Edward S Andochick

After 52 years as a dentist in Frederick, Dr. Edward S. Andochick will be retiring on Wednesday. Taking over his practice will be his daughter, Dr. Lori L. Andochick.

Staff photo by Sam Yu

Dr. Edward S. Andochick ends taking care of peoples' teeth Wednesday after 52 years. A recent open house drew 250 people, including Andochick's first patient he saw in October 1962, who stopped by to thank the dentist.

Saying goodbye to the Frederick practice seems surreal, said Andochick, 82.

"It hasn't hit me yet," he said. But when so many people showed up at the open house and shared generous feelings and warmth, "I realized that maybe I did touch some people's lives."

Andochick's wife of 59 years, Pat, played a key role in his success. She was a cheerleader in high school, and he was a basketball player, "and we've been dribbling ever since," he said.

"She's the most important person in all of this," Andochick said. She was a registered nurse and encouraged him to go to college.

"She worked hard, raising four children and put me through school," Andochick said. "We had three children before I got out of dental college, so she deserves a tremendous amount of credit, and she doesn't know what she's going to do with me now that I'm retiring."

The couple have four children and four grandchildren. Lori Andochick, also a dentist, who has worked with her father for 20 years, will take over the practice, and her daughter, is thinking about making the practice a third-generation business.

The early years

Andochick's dental work began in the old professional building on North Market Street that is now home to Volt restaurant. He worked with Dr. Thomas J. Allen for seven years. Later, Dr. Gene Poirier, an internist, invited him at 516 Trail Ave., and he has been in the same location since January 1970.

He brought what is believed to be the first dental hygienist to Frederick, Andochick said.

"I had to educate people about what a dental hygienist does, and how it's important for me to focus on actual dental procedures while they clean teeth," Andochick said.

Digital technology has made for faster outcomes in the dentist's office, Andochick said. With traditional dental X-rays, a patient had to wait until the dentist develops the film, whereas, digital radiography develops the picture almost instantly and projects it onto a computer screen.

"I think it's one of the brightest new phases of dentistry; it diminishes radiation, some say by 60 percent, others say by 90 percent, and any time you can diminish a bad thing is a good thing," he said. Materials a dentist uses have also improved over the years.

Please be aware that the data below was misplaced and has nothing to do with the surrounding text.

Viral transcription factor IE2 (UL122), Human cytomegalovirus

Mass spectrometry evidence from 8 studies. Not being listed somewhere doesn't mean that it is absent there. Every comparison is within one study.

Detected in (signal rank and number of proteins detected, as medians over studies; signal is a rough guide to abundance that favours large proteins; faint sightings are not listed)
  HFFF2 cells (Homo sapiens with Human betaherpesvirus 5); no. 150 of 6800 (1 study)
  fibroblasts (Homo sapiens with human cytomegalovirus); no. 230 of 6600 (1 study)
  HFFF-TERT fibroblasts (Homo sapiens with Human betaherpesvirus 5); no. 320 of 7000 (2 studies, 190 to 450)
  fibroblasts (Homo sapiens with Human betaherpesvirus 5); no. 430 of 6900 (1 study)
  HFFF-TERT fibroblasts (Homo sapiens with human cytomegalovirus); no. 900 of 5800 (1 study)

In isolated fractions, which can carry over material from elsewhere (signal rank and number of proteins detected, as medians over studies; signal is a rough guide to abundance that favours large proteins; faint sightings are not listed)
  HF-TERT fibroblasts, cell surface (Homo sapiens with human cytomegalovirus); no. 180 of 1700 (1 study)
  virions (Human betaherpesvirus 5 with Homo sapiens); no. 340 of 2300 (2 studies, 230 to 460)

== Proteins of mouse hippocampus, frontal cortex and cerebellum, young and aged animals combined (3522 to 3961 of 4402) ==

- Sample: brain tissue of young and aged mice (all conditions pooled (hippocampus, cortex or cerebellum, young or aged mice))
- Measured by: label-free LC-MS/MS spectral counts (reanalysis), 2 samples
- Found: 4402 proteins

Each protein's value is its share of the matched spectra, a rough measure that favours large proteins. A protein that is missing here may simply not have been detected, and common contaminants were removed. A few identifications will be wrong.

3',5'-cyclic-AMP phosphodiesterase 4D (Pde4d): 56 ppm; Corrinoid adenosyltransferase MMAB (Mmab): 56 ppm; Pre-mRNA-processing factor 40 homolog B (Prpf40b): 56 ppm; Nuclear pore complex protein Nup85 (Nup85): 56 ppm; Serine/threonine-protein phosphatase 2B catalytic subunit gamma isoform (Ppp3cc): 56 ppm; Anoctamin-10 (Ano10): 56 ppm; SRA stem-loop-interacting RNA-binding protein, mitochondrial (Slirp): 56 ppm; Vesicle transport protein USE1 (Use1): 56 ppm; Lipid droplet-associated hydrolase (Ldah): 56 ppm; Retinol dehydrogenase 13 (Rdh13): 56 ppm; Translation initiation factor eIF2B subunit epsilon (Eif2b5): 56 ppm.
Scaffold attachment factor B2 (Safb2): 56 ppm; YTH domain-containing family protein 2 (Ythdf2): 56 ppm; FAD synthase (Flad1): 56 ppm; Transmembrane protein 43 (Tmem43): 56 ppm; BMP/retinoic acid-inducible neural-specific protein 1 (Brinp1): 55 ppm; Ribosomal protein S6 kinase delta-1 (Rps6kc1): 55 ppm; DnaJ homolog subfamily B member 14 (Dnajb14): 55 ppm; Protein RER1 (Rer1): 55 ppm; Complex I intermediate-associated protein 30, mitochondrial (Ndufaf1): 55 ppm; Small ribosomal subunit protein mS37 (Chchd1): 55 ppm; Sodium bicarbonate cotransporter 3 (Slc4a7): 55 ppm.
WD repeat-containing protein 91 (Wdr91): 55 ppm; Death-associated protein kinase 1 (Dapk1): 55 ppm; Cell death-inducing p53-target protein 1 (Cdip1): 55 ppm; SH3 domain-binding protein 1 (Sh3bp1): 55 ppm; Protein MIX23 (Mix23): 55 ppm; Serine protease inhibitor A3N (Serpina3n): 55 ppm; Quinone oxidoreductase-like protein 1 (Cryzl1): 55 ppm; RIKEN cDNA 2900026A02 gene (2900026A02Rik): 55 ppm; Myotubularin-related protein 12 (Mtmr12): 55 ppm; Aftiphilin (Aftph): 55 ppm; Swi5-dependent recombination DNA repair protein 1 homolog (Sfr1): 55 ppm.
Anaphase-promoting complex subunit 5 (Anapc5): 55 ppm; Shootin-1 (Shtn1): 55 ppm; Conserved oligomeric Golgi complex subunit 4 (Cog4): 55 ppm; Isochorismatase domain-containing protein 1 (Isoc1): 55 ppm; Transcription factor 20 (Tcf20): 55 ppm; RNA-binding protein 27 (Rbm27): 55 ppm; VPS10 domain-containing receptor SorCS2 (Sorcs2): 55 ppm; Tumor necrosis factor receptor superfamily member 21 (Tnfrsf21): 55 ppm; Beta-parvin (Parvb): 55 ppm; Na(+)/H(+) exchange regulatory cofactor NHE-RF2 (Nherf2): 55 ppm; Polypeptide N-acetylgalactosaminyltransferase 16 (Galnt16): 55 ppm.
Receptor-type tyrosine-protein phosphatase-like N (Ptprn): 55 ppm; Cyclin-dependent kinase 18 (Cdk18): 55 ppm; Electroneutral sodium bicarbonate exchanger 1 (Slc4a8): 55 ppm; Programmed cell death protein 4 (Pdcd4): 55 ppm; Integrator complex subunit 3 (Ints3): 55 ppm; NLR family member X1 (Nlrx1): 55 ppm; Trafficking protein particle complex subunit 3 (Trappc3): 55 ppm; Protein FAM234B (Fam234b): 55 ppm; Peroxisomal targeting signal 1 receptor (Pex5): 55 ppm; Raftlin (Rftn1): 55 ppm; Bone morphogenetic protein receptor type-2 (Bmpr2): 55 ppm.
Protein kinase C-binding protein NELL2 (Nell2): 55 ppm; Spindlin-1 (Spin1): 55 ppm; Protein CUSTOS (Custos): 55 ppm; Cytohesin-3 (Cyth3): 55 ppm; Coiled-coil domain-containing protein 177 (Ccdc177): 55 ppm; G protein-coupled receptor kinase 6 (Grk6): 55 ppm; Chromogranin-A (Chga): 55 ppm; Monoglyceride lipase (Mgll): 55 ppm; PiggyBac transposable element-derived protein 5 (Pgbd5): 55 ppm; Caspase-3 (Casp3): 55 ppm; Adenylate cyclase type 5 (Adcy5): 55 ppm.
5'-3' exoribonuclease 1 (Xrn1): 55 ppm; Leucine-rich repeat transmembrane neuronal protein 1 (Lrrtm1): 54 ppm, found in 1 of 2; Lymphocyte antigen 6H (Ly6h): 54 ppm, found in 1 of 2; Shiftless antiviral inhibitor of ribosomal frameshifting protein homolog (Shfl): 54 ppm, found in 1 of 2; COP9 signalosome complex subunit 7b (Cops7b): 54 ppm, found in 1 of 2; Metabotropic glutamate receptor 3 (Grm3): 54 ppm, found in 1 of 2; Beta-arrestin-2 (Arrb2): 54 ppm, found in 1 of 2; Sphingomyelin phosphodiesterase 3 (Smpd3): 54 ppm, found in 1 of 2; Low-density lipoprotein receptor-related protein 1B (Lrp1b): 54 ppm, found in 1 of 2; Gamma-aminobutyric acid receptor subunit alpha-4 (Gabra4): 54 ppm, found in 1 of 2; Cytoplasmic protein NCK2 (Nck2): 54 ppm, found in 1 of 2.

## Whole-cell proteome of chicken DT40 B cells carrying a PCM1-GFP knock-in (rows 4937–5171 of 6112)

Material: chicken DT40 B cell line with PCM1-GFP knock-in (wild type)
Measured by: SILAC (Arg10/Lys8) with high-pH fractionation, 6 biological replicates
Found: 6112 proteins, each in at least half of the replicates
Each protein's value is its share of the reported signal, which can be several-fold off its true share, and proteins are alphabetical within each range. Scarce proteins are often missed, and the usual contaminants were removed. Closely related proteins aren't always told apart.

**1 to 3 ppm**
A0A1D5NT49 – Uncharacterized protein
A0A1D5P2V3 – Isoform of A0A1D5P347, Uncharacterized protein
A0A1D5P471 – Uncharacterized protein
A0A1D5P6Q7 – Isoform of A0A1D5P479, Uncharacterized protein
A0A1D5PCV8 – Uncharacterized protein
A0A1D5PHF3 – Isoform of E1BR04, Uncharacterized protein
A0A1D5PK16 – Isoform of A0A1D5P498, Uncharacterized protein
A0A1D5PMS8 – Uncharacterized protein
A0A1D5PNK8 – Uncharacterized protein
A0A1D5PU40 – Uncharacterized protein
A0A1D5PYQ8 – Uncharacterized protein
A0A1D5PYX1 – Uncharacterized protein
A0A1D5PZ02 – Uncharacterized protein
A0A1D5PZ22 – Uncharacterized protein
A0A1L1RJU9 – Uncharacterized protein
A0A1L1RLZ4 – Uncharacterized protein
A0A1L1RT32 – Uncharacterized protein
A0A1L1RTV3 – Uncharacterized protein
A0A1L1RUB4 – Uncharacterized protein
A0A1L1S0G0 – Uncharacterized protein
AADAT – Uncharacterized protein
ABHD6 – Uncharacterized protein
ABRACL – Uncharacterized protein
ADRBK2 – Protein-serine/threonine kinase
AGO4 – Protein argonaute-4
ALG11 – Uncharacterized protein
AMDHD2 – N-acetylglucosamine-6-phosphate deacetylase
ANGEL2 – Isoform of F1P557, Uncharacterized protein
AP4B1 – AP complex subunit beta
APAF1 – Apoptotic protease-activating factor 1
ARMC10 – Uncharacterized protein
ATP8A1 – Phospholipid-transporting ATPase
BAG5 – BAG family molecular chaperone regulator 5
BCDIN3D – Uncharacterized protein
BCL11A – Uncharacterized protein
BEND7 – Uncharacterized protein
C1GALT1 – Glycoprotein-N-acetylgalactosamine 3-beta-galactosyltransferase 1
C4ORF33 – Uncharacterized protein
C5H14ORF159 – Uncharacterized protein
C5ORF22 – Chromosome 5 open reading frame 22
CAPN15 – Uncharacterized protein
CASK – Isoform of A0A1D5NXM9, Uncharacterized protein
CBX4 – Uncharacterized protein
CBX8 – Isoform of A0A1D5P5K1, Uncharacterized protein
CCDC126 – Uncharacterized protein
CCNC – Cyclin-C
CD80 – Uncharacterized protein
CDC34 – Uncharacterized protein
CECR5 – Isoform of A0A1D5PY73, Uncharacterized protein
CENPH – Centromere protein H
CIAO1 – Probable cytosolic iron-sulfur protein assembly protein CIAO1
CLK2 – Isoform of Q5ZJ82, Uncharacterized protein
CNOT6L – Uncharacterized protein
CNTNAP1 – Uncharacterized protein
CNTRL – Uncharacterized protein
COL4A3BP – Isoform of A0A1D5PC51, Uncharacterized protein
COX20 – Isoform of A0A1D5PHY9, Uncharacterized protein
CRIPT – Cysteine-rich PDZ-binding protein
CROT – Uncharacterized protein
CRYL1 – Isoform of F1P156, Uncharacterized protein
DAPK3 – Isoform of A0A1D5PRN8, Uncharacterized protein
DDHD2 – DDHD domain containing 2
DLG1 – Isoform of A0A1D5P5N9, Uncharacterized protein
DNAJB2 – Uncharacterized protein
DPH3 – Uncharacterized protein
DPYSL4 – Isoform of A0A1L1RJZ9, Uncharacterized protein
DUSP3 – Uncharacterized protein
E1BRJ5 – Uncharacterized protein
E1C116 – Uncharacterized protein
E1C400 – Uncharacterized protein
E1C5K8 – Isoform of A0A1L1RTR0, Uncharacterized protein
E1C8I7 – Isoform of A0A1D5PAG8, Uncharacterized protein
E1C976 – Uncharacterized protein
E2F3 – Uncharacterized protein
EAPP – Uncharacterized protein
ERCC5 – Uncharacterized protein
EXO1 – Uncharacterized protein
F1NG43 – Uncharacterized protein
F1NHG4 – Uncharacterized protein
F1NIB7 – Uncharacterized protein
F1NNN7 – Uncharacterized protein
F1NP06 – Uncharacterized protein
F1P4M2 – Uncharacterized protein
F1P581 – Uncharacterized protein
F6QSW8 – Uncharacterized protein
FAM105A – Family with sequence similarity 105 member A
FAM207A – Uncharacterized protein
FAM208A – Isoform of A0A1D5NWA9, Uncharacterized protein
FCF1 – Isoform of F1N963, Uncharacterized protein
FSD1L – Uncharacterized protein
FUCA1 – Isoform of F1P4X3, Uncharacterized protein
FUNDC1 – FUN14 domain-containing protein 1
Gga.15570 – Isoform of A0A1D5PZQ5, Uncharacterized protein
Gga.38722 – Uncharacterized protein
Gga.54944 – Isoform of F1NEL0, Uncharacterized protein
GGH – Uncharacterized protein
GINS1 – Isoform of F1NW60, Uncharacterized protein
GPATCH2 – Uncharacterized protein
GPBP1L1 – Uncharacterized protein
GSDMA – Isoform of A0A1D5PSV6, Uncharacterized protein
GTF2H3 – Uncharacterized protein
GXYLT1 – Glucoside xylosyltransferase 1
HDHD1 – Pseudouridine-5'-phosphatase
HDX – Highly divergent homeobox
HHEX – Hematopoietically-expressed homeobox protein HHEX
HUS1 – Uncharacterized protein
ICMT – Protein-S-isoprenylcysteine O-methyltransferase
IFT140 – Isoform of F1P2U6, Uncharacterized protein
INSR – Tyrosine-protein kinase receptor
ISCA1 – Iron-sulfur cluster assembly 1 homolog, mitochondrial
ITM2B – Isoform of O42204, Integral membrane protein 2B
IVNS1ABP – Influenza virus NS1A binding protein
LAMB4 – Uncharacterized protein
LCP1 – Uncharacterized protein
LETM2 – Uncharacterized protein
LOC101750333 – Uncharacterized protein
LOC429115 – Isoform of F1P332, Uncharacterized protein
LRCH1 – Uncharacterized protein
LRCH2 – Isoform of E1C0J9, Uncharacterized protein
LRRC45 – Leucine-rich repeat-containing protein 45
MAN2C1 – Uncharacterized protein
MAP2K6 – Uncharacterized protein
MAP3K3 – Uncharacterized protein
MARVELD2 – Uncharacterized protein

Everyone thinks about cosmetic dentistry, he said, but his philosophy has always been prevention, comfort, health and function.

"We don't put cosmetics in front of those four things," Andochick said. "For instance, there's no sense getting yourself a beautiful smile on a poor foundation, so if you have periodontal disease, we're concerned with getting your mouth healthy first."

Sometimes, it takes a while for people to get his message about good dental care. 

"I've had patients come in and say, 'you know, Dr. A, I'm finally flossing after 40 years. We beat them with the same message and it finally sticks."

Andochick credits his staff, who have worked with him for 27 years, for his success. "They've made this such a wonderful journey for me. That's made it fun for me and that's why I've lasted this long."

Excellence is a two-way street, the dentist said. The team knows what he expects of them and it's worked like a fine-oiled machine, Andochick said.

Lori Andochick said she won't be the dentist she is today if it had not been for her dad.

"When you have 250 people come through just to say thank you is a testament to how they love and respect him," Lori Adochick said. "Walking into an established practice made me want to follow that path."

There have been some tense situations working with her father, "which is normal and healthy," Lori said, and it has enabled both of them to grow not only as better dentists but it has also fostered a better relationship between them.

"I've learned so much from him, and after 20 years, he's given me the confidence to know that I cannot only maintain this practice, but also grow it for the future."

Follow Ike Wilson on Twitter: @ikewilson99.

(4) comments


Dr. A is one of a kind and so is Dr. Lori. They are true caring dental professionals. I went through a terrible time with my teeth and do not know what I would have done without the two of them helping me after hours, during the holidays. You don't find this type of care just anywhere. Best of luck on your retirement Dr. A.


Wow, old school.
My dad was a DDS who put health before cosmetics also but had a very definite aesthetic sense. When he made a partial, one tooth would be just a hair out of line to preserve a natural effect. He was not a fan of whitey white teeth, thinking of dental services as "sales," or advertising. Ever.
In retirement he experimented with the greater artistic freedom of watercolor and became locally known for it. You're an artist, sir. Find your new expression.


Thank you Dr. A for all of your love, care and concern. You are the standard in every way.


Looks great for 82.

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